German conglomerate Siemens AG (SI) is a global titan in the industrial, energy and healthcare sectors. Although SI competes with many smaller capitalized firms within the business units they operate, US based General Electric (GE) is the conglomerate of similar size and variety of businesses.
Our dual cash-flow and accrual analysis for the five quarters through Q3 2012 is indicating that Siemens share price may be significantly overvalued at current levels.
Cash-Flow: Our dual cash-flow ratio signals are flashing "Recent Bearish" and "Confirmed Bearish". This suggests that operating cash-flow (OCF) as a percentage of sales have declined over multiple periods and in the most recent quarter. Also, "cash" generated from the balance sheet (BSCF) may be rising at a faster rate than OCF relative to sales.
Declining OCF and rising BSCF trends are one indication of weakening earnings quality. It also tells us that reported earnings are increasingly being supported with balance sheet maneuvering rather than cash from actual operations.
Accruals: It is not unusual for diversified businesses to employ accrual accounting. Adjustments to cash generated by and used for operations, investment and financing are often variable relative to the timing of a transaction and the effect on net income.
For example, accrued interest and service costs related to underfunded pension obligations were significant for SI in the latest quarter (see page 6). As of June 30, 2012, the estimated underfunding of SI obligations was approximately €8.0 billion as compared to € 6.5 billion in the prior second quarter.
The pension issue highlights one reason that assumptions and input variables used in traditional discount-cash-flow models can be challenging to determine accurate future intrinsic value of a stock price.
For example, if you compare future rate of return with that of so-called "risk-free" return of a US Treasury, one might argue shares of SI look cheap. On the other hand even a conservative assumption of 6% (forward discount rate) might be flawed as longer term Treasury rates (10 year) are currently anomalous to historical interest rate trends.
A 25 basis point change in either assumption (discount rate or "risk-free") could potentially skew forward annual EPS estimates for SI by an estimated $2-3 per share (assuming a 10% annual EPS growth rate). This would likely also impact a discounted cash-flow model further as future expected earnings growth rates might be clouded by terminal value and/or weighted average cost of capital (WACC) judgments.
Our dual cash-flow and accrual model is not a guarantee of future intrinsic value either. Instead, we use recent and past history to identify and detect changes within the financial statement relationships. By observing adjustments and reconciliations presented in reported data, we can spot trends which provide valuable clues to future potential directional price movements of a security.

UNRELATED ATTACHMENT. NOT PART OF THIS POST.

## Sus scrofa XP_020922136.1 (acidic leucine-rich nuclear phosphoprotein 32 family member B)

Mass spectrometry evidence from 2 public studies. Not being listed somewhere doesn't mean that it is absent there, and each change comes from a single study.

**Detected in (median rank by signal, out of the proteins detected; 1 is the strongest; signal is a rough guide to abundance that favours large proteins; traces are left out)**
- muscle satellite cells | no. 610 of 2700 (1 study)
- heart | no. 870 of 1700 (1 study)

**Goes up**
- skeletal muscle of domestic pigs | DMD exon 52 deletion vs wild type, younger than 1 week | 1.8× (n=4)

In the case of SI, the use of accruals shows a modest but incremental increase during the previous five periods of our study. For the 2012 3rd quarter ending June 30, the accrual ratio for SI was +5.11 versus an average of +3.96 in the prior five quarters. A reading of +5 or greater is considered bearish and another indication of potential weakness in the earnings quality.
Capital Productivity and Revenue Metrics: We are also seeing some modest declines in ROA and returns on capital employed. Offsetting declines in the recent period was a slight improvement in the cost of capacity (as compared to each €dollar of sales).
Other headwinds: A surge in the Euro currency in recent weeks might be counter productive to forward earnings and order development for SI. While the company did benefit from currency tailwinds this past year, corporate treasury activities may find it difficult to bolster non-operating returns on a comparable basis going forward.
Third quarter revenues for the three months ending June 30, 2012 rose 10% y-o-y, to €19.54 billion. Five percentage points of that came from favorable currency translation effects (see page 3). Management also cited substantially lower volume from large orders, particularly in infrastructure and energy. Profit margins have been falling compared to peers.
Fair-Value Estimates: We have an estimated fair-value of $84 on Siemens shares presently. SI currently trades for $102.33 a share, almost 21% above our FV estimate.
We expect cost cutting to be at top of management's agenda going forward. Yet, an expected slowing of revenue in the fourth quarter will also be a sign that euro zone woes may be reflecting weakness in demand for German goods.
The financial statements are suggesting to us that the quality of earnings being reported by Siemens in recent quarters may be weakening. This can be seen in declining cash-flows generated by actual operations, bearish accrual trends and deteriorating capital productivity / revenue metrics.
Investors should be careful not to misinterpret SI's bright long-term growth prospects with complacency of near-term downside risks. Siemens is a well run organization with leading market share in many of the industries it serves. Our concern is a valuation issue not liquidity.
The stock has enjoyed a stellar run these past few months and outperformed the broader S&P 500 handily during that time. Yet, shares look to be priced for perfection at current levels.
Traders might consider opportunities in the $95-100 area. Investors with a longer horizon might wait for a pull-back to $90 to initiate partial positions. Full positions could be considered in the mid-$80s or under.